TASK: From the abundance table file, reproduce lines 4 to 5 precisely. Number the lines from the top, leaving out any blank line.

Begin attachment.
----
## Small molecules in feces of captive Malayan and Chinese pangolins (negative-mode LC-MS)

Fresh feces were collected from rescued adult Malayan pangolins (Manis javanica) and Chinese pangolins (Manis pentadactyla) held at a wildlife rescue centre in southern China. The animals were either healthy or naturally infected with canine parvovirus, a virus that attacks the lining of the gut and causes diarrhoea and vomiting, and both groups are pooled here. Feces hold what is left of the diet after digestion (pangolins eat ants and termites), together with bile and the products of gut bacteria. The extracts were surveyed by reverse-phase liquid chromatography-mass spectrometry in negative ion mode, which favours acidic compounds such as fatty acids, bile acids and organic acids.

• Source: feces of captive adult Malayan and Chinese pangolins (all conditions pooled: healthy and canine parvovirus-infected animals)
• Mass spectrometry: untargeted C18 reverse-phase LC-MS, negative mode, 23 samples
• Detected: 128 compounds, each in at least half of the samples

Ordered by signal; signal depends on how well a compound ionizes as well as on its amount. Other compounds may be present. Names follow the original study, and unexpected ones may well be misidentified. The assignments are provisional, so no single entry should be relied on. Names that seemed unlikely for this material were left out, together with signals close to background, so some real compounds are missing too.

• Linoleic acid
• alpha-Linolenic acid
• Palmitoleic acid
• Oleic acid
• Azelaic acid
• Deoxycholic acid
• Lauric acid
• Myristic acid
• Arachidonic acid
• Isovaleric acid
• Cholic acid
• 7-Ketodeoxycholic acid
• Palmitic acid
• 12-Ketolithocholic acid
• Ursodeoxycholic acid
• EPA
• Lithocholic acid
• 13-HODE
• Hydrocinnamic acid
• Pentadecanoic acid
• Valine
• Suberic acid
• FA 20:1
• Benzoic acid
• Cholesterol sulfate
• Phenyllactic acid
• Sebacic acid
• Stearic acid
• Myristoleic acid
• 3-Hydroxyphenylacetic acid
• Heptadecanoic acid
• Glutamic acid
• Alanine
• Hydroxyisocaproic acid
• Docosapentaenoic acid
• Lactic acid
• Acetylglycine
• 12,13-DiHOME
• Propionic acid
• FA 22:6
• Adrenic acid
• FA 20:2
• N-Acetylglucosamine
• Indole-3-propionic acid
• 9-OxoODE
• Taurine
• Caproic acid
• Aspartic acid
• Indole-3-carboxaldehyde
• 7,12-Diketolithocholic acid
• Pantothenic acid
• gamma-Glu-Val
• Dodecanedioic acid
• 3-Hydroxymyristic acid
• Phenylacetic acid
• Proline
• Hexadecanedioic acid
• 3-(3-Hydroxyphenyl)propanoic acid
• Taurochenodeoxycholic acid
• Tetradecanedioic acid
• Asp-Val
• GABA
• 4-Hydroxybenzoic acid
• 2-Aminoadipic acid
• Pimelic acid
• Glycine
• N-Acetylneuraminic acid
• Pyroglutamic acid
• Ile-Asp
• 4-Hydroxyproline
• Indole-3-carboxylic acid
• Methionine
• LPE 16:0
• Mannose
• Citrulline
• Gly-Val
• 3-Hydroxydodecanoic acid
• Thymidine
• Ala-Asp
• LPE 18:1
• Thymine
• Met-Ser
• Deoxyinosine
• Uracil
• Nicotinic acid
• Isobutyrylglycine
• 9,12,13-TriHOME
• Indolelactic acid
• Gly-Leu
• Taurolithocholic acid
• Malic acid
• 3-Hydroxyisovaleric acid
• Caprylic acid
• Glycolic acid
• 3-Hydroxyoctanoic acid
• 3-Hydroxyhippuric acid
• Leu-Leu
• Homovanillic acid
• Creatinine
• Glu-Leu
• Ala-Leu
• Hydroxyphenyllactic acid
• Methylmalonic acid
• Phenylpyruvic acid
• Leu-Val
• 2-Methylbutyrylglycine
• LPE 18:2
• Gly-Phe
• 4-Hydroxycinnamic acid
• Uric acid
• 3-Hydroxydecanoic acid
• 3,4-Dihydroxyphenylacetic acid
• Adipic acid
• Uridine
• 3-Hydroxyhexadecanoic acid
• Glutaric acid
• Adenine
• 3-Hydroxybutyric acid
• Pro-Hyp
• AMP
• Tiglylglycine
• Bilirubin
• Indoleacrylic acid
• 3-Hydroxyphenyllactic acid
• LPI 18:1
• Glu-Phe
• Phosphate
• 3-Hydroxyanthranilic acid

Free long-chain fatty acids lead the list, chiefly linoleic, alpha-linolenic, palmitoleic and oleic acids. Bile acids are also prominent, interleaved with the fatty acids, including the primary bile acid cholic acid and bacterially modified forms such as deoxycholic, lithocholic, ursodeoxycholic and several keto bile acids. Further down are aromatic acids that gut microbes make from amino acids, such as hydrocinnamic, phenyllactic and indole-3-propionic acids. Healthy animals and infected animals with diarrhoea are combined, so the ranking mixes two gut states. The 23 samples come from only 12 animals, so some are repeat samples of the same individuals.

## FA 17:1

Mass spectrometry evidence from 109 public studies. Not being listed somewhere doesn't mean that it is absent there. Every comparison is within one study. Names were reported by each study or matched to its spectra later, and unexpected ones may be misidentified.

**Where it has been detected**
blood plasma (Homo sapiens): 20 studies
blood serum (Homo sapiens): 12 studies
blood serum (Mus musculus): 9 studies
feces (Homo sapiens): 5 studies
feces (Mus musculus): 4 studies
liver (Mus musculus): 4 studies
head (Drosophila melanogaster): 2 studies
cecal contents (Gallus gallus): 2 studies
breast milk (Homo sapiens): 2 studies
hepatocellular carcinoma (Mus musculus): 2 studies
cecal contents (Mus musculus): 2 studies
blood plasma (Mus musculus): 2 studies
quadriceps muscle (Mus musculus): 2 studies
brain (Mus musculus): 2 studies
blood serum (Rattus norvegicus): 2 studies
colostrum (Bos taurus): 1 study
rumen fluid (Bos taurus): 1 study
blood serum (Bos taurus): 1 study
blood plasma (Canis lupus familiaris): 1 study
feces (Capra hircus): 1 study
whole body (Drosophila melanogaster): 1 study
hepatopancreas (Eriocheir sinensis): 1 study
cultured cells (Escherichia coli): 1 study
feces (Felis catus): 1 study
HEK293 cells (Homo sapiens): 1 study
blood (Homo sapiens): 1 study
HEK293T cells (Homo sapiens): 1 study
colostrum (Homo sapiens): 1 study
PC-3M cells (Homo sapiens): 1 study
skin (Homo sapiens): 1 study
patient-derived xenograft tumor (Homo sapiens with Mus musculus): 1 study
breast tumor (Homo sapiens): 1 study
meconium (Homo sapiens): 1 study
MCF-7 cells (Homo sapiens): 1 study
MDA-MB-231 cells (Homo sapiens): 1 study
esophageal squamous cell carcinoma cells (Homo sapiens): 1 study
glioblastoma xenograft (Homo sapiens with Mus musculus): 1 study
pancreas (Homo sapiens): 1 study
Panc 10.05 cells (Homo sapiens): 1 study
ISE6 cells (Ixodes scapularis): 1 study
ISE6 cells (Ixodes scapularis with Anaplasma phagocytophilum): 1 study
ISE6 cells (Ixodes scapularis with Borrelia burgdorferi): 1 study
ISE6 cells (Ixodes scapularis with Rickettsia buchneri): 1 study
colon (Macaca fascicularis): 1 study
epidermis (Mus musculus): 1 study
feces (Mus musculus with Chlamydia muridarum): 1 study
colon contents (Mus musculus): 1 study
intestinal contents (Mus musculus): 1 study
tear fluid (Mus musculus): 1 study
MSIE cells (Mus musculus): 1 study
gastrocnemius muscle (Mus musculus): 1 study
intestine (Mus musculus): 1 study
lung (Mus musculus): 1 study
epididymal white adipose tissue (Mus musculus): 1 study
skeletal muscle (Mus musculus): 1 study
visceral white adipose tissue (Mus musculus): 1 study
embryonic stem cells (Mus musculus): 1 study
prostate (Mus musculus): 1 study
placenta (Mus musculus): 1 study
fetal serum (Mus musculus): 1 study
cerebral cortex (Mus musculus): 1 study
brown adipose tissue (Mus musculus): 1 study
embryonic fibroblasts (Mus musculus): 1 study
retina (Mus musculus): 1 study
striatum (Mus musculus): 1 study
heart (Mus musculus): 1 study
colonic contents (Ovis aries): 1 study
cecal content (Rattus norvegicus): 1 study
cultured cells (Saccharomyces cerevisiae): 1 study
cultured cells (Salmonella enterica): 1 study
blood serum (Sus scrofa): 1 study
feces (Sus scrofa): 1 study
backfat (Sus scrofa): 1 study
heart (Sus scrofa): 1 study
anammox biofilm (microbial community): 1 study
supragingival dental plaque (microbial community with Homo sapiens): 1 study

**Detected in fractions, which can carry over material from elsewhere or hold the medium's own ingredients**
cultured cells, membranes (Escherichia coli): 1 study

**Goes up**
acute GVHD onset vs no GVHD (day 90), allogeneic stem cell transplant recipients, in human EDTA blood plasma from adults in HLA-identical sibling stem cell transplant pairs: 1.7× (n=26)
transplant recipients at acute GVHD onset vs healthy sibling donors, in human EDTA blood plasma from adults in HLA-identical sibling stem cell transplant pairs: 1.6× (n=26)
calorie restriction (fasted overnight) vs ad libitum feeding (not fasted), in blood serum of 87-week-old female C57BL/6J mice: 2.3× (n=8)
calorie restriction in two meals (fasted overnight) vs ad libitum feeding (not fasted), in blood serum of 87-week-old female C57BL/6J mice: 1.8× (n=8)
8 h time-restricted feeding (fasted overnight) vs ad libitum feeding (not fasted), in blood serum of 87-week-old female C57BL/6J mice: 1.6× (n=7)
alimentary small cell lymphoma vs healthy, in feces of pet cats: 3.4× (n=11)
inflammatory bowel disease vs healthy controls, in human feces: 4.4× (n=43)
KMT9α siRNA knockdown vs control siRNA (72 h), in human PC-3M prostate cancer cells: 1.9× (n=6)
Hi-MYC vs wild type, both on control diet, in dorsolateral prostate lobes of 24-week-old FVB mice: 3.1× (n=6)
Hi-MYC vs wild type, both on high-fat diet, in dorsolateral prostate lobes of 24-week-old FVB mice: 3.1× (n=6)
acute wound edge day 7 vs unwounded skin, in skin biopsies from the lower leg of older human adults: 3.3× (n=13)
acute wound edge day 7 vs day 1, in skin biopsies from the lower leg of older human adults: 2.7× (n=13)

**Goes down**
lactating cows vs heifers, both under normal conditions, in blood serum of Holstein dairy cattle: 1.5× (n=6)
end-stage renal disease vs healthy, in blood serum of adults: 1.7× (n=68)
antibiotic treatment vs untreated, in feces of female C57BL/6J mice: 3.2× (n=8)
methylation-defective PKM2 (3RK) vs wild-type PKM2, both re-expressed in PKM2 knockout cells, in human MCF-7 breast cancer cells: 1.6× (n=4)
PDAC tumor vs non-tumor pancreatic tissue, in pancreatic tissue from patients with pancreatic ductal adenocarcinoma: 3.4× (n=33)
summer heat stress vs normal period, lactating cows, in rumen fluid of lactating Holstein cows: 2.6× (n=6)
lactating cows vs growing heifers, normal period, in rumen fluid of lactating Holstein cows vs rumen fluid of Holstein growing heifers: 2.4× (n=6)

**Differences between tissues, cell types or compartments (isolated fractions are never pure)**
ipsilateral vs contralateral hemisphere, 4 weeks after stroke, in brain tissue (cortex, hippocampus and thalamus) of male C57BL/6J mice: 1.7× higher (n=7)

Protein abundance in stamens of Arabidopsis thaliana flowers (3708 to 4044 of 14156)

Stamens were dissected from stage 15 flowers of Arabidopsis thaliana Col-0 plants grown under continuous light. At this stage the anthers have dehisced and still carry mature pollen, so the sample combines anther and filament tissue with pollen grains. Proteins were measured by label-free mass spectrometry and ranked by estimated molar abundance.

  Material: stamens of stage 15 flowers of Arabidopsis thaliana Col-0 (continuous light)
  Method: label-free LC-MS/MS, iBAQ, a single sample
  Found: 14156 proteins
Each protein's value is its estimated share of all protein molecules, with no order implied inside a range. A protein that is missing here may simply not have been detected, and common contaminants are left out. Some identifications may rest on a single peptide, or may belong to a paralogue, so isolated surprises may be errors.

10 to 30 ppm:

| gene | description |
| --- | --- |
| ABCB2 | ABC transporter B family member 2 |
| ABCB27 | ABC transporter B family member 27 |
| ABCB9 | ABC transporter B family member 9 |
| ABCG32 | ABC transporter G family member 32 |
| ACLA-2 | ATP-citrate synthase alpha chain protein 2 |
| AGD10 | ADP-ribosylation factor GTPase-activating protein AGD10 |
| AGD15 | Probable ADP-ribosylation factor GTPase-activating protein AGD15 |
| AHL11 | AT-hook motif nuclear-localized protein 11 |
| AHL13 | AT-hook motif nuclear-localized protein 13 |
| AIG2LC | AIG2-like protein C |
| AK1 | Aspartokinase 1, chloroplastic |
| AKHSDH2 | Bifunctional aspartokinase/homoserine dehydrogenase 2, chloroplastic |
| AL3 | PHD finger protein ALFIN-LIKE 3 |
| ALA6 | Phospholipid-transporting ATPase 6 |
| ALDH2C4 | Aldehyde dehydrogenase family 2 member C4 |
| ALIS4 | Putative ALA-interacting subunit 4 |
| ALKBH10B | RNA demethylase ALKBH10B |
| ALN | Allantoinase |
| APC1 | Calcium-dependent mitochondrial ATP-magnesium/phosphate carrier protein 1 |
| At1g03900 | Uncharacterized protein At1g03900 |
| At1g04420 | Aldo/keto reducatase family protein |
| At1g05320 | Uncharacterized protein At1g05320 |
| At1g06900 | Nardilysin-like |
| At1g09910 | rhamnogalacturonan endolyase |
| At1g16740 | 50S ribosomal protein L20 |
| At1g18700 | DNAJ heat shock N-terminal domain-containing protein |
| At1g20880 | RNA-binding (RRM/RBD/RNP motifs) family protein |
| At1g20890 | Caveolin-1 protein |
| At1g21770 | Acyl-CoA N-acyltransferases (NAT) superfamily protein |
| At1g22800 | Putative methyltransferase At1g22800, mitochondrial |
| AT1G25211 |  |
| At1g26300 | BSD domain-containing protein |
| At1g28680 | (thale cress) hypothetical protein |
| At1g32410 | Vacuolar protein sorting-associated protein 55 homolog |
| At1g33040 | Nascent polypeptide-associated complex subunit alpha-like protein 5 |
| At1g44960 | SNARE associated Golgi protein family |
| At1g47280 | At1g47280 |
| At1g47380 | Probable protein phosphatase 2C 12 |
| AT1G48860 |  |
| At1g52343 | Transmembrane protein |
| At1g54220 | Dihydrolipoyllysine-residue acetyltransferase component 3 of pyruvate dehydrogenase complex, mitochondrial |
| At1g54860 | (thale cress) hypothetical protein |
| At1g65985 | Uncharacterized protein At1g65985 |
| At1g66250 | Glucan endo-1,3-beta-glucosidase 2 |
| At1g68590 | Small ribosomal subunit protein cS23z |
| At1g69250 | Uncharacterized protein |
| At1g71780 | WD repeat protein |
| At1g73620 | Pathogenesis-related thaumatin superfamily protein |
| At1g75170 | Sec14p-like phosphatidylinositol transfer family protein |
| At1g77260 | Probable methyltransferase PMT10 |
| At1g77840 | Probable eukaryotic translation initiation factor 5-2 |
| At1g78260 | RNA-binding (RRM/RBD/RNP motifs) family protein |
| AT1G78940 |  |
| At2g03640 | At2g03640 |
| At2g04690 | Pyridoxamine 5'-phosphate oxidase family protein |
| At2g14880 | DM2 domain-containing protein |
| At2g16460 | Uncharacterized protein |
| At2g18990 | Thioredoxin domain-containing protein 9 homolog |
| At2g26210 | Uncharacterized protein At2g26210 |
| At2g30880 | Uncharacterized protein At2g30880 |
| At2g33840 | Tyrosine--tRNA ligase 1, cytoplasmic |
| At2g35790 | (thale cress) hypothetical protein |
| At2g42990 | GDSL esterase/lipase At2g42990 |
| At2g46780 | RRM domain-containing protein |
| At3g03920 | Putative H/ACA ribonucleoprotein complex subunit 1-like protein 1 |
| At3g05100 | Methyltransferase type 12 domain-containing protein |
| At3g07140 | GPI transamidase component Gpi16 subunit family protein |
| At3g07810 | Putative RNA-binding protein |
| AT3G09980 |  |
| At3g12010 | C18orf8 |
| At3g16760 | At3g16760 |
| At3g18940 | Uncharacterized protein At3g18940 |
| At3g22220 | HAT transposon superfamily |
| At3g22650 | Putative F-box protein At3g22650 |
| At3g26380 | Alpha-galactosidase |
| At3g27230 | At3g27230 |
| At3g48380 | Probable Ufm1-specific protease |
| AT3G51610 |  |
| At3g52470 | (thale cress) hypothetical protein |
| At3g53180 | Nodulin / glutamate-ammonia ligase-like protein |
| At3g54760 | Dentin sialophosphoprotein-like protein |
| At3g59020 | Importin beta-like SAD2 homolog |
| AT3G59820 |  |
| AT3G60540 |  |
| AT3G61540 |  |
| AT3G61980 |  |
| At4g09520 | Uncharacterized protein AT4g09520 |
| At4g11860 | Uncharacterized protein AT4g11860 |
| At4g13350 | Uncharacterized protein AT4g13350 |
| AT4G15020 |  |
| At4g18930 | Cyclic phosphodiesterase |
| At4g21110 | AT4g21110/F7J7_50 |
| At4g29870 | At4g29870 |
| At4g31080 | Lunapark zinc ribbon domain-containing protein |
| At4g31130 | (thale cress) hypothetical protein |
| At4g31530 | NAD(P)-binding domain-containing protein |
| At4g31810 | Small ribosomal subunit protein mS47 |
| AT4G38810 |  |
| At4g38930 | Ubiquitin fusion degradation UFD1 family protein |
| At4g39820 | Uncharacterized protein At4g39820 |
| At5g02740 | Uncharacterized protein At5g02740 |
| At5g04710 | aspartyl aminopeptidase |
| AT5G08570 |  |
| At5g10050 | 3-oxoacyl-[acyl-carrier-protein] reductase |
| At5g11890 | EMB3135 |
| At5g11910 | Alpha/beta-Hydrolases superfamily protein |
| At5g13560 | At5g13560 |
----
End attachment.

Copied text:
• Mass spectrometry: untargeted C18 reverse-phase LC-MS, negative mode, 23 samples
• Detected: 128 compounds, each in at least half of the samples